A timely reason to address affordable housing is the publication and support for the Race Relations and Equality Report issued by the City in December of 2020. There are multiple calls in the report for new efforts to address housing affordability:
From Mayor Patton: We must strike a balance between welcoming people to our community and the fear that comes with change. The NIMBY (not in my back yard) mentality and fear of crime and a decrease in property value can be overcome with education and planning. An AFFORDABLE HOUSING STUDY AND ANTI-DISCRIMINATION POLICY needs to be completed for our community. The aldermen need to think outside the box and support policies and new standards that decrease the raw costs of these projects. Young professionals, young families, single parent households, those with disabilities and widowed seniors deserve opportunities for affordable and safe housing in Edwardsville.
From Jean McGurk O’Brien: Edwardsville has a shortage of affordable housing for seniors, for people with health or physical disabilities, for others living on lower income, young adults, single adult families, etc. This disproportionately impacts people in minority groups.
- Due to the wealth gap, the cost of housing in Edwardsville is pricing us out of diversity.
- One of the biggest challenges for affordable housing builders is obtaining approval from local authorities. The approval process needs to be reviewed and updated to lessen the over burdensome application process.
- If there is political will to increase the number of affordable housing units in Edwardsville then there are county and federal resources available to help make it happen. Political will and City encouragement will increase investor interest.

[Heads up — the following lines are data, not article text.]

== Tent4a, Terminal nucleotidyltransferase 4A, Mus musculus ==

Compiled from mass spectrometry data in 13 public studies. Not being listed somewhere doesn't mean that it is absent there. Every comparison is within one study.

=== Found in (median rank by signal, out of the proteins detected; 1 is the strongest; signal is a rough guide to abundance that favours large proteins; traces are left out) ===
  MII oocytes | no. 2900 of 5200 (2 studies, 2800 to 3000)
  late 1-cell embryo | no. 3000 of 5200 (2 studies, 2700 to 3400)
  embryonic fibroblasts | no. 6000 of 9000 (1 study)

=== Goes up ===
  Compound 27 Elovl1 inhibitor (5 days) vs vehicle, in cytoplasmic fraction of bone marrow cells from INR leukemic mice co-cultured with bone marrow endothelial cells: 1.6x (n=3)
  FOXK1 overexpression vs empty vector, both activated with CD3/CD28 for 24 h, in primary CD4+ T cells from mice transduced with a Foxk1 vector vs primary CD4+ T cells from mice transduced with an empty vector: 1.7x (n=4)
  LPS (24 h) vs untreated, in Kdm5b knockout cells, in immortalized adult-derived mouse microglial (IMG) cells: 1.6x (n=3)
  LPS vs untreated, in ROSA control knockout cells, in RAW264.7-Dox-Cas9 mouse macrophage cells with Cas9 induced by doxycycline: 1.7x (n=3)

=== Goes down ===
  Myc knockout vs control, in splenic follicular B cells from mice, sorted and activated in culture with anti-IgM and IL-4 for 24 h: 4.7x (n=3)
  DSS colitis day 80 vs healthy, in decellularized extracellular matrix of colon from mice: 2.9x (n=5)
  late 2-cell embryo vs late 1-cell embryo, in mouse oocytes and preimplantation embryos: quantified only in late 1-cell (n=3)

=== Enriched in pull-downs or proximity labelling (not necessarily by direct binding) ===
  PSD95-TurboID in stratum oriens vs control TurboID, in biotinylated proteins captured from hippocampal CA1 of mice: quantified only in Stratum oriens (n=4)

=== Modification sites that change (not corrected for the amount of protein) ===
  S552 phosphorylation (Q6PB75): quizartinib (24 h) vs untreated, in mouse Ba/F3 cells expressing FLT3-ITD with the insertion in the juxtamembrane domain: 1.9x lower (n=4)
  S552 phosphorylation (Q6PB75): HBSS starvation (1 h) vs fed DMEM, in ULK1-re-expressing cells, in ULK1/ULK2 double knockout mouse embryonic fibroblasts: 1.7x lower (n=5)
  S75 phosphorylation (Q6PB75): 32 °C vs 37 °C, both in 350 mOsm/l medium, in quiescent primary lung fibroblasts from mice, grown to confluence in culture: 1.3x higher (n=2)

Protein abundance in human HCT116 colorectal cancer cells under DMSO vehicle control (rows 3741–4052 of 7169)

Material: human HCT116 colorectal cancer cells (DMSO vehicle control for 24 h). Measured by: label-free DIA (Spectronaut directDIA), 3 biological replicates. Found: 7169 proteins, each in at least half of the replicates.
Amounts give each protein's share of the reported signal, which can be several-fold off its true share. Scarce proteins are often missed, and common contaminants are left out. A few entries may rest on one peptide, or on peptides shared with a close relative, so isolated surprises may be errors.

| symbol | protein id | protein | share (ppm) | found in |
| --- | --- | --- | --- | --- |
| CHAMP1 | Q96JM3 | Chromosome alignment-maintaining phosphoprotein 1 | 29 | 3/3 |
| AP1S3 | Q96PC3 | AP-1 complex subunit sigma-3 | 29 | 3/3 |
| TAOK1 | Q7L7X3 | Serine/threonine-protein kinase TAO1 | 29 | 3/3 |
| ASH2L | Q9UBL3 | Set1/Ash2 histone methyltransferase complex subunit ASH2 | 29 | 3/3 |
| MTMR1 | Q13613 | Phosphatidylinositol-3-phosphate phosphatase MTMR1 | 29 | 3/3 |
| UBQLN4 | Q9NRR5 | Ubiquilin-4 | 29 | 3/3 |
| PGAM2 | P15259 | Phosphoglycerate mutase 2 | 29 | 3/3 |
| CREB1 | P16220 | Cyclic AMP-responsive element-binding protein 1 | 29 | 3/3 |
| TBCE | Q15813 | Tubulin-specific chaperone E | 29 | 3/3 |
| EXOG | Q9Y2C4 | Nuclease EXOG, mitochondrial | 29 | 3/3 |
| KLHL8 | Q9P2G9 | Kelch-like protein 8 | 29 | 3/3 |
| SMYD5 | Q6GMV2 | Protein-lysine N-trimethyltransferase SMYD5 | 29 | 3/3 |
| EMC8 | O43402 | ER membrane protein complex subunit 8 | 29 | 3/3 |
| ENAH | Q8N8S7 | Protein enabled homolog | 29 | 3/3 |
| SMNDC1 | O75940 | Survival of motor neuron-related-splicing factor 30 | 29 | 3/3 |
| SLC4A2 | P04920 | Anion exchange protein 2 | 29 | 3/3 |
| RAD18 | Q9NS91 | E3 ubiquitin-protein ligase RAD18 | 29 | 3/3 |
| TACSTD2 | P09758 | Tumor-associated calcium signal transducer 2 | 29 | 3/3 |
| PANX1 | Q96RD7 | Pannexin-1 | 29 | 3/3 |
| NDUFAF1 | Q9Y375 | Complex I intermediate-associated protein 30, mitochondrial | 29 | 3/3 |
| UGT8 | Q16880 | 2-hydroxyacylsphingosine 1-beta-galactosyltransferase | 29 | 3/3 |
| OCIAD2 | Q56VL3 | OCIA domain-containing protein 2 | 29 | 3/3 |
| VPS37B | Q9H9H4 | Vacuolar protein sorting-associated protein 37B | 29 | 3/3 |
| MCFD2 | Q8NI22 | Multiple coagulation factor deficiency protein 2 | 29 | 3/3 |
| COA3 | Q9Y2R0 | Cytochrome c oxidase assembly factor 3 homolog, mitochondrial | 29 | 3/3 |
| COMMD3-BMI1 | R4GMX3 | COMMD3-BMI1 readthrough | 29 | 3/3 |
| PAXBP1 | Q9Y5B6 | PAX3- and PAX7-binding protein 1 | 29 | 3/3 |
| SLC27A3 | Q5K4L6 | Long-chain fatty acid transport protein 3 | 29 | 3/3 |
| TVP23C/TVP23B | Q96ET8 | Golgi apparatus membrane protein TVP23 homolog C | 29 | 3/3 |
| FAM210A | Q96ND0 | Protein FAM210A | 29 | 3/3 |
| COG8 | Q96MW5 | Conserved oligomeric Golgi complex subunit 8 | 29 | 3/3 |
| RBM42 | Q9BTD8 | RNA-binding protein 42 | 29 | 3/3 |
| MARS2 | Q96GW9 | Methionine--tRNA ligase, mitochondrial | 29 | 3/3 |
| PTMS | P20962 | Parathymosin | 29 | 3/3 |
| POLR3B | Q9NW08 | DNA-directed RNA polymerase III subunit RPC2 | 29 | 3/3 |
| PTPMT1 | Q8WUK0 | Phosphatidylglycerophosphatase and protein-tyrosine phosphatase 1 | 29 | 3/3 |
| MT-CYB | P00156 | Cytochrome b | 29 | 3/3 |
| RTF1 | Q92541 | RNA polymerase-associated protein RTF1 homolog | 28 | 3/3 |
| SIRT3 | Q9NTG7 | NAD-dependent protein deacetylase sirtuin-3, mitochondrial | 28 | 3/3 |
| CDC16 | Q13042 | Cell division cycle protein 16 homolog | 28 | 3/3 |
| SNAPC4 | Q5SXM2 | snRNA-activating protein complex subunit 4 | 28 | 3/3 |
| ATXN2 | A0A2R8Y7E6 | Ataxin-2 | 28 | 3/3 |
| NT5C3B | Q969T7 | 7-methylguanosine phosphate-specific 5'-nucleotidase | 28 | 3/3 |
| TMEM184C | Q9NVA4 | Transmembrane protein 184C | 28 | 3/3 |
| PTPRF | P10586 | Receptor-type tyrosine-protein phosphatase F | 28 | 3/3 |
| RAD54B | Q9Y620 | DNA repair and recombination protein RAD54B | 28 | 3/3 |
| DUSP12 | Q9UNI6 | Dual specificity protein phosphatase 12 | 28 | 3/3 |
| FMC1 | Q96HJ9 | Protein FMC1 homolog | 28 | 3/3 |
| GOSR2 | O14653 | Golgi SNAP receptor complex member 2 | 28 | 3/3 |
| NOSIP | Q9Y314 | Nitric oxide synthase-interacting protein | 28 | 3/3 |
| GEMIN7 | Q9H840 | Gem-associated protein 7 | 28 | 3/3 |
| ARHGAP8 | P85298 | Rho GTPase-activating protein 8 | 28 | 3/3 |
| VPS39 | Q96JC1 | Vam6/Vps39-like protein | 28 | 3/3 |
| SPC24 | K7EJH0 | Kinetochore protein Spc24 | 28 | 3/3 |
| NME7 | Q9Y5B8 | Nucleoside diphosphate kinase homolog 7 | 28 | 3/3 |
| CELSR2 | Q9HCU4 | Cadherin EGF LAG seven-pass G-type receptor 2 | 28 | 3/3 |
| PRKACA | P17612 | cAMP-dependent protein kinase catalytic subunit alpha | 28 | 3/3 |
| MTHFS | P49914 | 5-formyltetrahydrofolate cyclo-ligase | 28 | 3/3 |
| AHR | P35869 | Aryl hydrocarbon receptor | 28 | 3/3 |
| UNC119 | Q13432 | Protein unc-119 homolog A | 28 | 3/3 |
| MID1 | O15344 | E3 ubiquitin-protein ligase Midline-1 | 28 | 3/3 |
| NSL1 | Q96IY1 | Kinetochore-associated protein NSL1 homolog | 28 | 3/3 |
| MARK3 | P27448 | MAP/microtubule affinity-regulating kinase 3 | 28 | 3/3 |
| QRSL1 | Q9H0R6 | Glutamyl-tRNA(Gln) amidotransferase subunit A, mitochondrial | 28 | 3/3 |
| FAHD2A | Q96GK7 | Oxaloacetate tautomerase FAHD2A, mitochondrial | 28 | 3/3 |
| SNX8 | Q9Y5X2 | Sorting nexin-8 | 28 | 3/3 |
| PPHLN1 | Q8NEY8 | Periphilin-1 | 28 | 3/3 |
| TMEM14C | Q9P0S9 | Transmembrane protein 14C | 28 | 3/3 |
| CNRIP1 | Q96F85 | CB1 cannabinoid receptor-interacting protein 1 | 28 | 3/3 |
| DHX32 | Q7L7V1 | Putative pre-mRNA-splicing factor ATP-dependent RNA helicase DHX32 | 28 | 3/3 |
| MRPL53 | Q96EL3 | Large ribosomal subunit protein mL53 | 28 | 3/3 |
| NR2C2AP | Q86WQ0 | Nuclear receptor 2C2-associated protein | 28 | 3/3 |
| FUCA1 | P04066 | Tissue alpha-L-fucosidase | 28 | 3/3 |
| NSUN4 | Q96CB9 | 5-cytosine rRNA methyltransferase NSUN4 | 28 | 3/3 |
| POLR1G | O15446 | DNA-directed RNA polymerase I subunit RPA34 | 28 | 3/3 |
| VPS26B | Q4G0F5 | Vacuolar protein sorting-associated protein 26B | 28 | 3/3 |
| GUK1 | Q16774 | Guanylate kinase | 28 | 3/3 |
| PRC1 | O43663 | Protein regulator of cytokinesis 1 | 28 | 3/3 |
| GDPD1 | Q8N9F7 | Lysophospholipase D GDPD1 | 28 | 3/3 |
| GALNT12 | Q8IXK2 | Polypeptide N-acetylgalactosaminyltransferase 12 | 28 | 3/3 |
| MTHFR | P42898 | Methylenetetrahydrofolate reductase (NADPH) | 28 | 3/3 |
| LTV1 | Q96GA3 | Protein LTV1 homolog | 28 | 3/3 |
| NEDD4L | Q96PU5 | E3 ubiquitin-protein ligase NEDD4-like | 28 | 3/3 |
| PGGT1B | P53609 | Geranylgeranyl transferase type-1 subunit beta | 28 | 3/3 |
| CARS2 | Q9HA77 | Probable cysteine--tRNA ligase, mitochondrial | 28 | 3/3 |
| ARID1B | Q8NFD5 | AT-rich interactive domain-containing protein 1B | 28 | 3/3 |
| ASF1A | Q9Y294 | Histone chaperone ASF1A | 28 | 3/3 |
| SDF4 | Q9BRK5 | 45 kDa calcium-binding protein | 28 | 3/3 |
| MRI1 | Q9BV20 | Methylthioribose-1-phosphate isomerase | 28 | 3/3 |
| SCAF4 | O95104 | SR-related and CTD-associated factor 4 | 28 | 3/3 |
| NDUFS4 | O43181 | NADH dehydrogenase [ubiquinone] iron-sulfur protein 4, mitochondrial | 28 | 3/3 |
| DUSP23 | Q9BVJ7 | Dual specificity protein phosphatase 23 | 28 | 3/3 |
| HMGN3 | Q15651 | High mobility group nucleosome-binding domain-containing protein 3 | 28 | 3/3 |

- The City needs to evaluate and reduce obstacles to affordable housing projects. Evaluate the negative impact of property taxes and building fees, reducing where possible. The City can find ways to encourage (or require) builders to include affordable housing in their plans. Look outside the box. Consider code changes such as requiring diverse lot and housing sizes and leaving more community green space/less yard space.
- The City might also find ways to assist homeowners with reduced income (seniors, etc) with accessing assistance for major home repairs.
Discrimination in Housing: Our community should look at the particular housing history of our area. There have been innumerable regulations, policies and actions – many overtly racist, some with hidden racist intent, and some simply with racist outcomes, all which have created the general de facto segregation in the Metro East.
- Our city needs to review and revise all regulations which impact housing discrimination.
- Consider further investigation and data collection regarding possible patterns of housing discrimination in the City. Incorporate additional questions in survey and public listening sessions to encourage sharing of possible housing discrimination in ownership and in rental situations. If it’s happening, we want to know about it.
- Find ways to promote and encourage reporting of housing discrimination to proper authorities such as Metropolitan St. Louis Equal Housing and Opportunity Council (EHOC
From John Cunningham: I want to thank Mayor Patton and the Alderpersons for allowing our committee to address this worldwide concern among the people of our community and the world. Very important to our progress will be the continued dialogue with the focus groups that we engaged. They seemed open to recognize the lack of inclusion of marginalized persons in their arena and may need prompting or assistance to open their agenda to seek and allow broader participation from the community. Failure to embrace the humanity of racial diversity may cause our cities and country to slowly implode. The greatest enemy has always been the enemy within our own person.
The Race Relations and Equality Report is available through the City of Edwardsville’s website:
Race Relations and Equality in Edwardsville
"At first glance, the average passerby would think that everything was wonderful in the community of Edwardsville. In fact, some half-jokingly have said it looks like a modern day Mayberry. Thriving businesses, clean streets, bustling downtown, busy parks, excellent schools, and dedicated public safety professionals, are not part of a pretty picture, they do really exist here.